For years CyanogenMod has been a popular alternative among Android users, and now Microsoft is reportedly investing big in the startup.
Microsoft is investing $70 million (about £46m, AU$90m) in Cyanogen, which would leave it a minority shareholder, reports The Wall Street Journal.
Microsoft already makes plenty of money off of Android thanks to complex licensing fees, so this probably isn't a cash grab.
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Rather, the idea is apparently to help wrest control of Android away from Google, as Cyanogen describes its mission.
Microsoft desire to get in on this could stem from Google's insistence that phone makers include Google apps and search by default, which cuts into Microsoft's - and others' - ability to get their own apps featured on Android devices.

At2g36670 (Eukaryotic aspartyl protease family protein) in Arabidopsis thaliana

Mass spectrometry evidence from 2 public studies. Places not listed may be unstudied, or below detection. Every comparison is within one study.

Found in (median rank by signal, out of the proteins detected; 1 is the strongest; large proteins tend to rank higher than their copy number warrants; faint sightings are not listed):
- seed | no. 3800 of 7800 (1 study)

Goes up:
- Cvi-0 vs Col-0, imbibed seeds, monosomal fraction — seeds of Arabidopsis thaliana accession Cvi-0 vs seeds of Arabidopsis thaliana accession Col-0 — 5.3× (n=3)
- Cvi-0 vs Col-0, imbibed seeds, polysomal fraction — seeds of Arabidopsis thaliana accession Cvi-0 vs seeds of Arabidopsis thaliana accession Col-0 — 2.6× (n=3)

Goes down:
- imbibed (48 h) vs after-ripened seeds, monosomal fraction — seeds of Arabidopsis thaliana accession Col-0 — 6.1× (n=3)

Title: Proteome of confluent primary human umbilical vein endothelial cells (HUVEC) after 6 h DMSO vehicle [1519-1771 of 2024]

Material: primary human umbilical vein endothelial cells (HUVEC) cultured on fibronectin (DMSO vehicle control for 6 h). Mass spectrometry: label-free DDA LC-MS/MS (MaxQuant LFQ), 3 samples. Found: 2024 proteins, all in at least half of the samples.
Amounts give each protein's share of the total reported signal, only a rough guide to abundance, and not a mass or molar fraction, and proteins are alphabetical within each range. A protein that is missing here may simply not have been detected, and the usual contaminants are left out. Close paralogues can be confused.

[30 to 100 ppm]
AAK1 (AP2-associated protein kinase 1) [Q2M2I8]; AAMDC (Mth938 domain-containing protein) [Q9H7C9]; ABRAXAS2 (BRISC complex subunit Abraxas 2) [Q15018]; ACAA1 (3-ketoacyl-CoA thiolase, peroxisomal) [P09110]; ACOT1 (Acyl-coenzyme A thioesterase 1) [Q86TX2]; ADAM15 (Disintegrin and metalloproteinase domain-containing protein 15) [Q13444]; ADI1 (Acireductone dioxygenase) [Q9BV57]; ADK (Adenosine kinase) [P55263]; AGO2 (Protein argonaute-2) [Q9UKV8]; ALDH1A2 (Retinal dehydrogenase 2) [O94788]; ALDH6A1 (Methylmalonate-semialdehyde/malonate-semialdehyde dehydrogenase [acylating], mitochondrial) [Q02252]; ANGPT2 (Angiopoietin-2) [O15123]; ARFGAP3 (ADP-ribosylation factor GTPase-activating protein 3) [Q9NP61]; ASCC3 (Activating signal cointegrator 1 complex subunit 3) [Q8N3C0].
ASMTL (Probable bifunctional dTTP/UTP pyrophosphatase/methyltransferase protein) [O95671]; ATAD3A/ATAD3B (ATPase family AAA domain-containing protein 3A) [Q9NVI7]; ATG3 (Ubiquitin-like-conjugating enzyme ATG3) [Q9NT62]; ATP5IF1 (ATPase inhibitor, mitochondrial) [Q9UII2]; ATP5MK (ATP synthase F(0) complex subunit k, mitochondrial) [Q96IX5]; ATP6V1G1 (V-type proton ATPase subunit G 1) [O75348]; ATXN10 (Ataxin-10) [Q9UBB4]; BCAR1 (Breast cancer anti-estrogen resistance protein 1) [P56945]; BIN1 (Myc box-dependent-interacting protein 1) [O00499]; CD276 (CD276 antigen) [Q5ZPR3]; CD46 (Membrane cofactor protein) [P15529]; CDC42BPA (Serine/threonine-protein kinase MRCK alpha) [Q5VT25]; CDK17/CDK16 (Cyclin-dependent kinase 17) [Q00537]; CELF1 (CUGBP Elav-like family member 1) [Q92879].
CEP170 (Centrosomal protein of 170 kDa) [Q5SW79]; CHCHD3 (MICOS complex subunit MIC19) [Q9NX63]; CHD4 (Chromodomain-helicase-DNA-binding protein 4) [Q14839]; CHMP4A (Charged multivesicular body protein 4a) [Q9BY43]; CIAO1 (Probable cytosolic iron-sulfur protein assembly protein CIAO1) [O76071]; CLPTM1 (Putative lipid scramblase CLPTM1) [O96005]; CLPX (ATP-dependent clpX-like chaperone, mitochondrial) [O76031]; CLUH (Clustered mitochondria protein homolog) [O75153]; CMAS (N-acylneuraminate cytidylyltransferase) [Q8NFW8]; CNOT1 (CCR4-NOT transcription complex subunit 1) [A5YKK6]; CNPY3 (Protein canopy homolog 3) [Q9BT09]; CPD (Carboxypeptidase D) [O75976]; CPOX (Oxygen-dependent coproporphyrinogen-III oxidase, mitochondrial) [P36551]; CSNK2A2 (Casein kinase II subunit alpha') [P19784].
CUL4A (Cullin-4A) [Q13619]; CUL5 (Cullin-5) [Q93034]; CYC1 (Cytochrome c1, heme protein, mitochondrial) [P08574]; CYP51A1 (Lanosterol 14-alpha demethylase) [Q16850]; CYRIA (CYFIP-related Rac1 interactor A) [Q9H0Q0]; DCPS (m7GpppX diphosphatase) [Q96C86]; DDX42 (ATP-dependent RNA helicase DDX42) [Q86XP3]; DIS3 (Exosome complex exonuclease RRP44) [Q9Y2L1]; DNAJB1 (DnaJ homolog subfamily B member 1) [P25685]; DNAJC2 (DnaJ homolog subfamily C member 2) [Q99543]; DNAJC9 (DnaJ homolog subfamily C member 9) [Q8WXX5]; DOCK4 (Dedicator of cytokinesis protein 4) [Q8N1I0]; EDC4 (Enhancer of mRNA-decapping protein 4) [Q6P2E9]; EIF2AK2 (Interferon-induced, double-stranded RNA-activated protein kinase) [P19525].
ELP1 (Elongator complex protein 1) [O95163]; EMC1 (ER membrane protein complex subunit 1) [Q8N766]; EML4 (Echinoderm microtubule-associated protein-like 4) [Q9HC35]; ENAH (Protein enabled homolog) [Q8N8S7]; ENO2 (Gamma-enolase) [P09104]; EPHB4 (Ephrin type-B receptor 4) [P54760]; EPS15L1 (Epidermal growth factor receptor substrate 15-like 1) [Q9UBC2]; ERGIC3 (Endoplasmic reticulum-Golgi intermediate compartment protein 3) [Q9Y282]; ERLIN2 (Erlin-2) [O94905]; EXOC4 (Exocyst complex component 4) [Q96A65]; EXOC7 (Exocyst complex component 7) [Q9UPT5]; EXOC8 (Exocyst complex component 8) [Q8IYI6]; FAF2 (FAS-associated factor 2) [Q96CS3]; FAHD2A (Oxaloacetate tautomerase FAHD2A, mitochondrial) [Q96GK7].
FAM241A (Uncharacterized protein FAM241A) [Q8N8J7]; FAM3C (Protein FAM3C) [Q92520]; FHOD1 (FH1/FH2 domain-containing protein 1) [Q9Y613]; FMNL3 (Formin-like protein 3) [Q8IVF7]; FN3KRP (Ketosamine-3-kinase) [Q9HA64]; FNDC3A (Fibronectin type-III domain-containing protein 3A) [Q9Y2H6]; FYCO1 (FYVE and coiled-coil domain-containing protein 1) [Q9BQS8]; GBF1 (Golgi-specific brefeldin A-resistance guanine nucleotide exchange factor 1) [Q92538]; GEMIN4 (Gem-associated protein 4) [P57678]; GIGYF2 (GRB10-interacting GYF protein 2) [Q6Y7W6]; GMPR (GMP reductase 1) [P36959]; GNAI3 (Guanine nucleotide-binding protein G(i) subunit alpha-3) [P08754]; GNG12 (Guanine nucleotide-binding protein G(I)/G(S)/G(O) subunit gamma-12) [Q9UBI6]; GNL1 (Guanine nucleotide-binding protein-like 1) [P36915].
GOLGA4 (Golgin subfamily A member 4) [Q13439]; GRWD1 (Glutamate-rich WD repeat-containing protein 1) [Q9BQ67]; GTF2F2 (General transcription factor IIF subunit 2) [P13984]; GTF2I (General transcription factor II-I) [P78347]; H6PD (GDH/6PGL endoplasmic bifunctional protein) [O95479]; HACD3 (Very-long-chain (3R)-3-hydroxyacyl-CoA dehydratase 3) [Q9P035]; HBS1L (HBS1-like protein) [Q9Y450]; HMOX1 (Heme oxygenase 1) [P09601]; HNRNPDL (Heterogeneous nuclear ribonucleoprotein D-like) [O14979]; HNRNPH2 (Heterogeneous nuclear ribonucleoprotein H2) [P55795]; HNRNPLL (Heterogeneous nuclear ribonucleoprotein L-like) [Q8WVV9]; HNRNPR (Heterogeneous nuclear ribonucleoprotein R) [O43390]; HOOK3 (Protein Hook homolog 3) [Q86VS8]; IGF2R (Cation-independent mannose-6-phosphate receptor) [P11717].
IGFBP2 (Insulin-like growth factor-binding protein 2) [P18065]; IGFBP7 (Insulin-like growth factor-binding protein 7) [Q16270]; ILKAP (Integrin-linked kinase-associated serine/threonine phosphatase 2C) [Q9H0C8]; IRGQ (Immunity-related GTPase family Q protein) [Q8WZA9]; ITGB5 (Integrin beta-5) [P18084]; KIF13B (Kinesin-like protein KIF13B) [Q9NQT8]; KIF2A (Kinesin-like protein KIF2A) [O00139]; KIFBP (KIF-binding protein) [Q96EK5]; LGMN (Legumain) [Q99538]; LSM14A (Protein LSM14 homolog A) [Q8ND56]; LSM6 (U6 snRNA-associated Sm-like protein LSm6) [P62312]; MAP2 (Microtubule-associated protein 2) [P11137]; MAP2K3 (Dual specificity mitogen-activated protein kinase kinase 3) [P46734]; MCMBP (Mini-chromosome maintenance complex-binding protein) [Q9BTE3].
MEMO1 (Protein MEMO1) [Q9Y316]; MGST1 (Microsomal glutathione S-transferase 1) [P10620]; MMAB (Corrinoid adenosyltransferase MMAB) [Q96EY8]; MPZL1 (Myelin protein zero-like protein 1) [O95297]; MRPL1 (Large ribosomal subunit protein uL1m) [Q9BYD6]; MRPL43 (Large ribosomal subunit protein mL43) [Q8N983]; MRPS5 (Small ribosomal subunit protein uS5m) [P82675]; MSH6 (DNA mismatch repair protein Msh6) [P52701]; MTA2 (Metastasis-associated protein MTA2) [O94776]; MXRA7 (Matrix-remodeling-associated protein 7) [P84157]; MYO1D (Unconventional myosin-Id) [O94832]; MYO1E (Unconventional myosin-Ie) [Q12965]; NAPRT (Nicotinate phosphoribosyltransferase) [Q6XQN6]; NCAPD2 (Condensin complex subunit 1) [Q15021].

The underdog Android alternative Cyanogen, which claims it has thousands of volunteers working on it, sidesteps that issue and others, making it a popular choice among certain users and companies.
But Cyanogen is reportedly now working on deals with hardware makers to have its version of Android installed on devices by default rather than Google's, and it's obvious how Microsoft might benefit from that.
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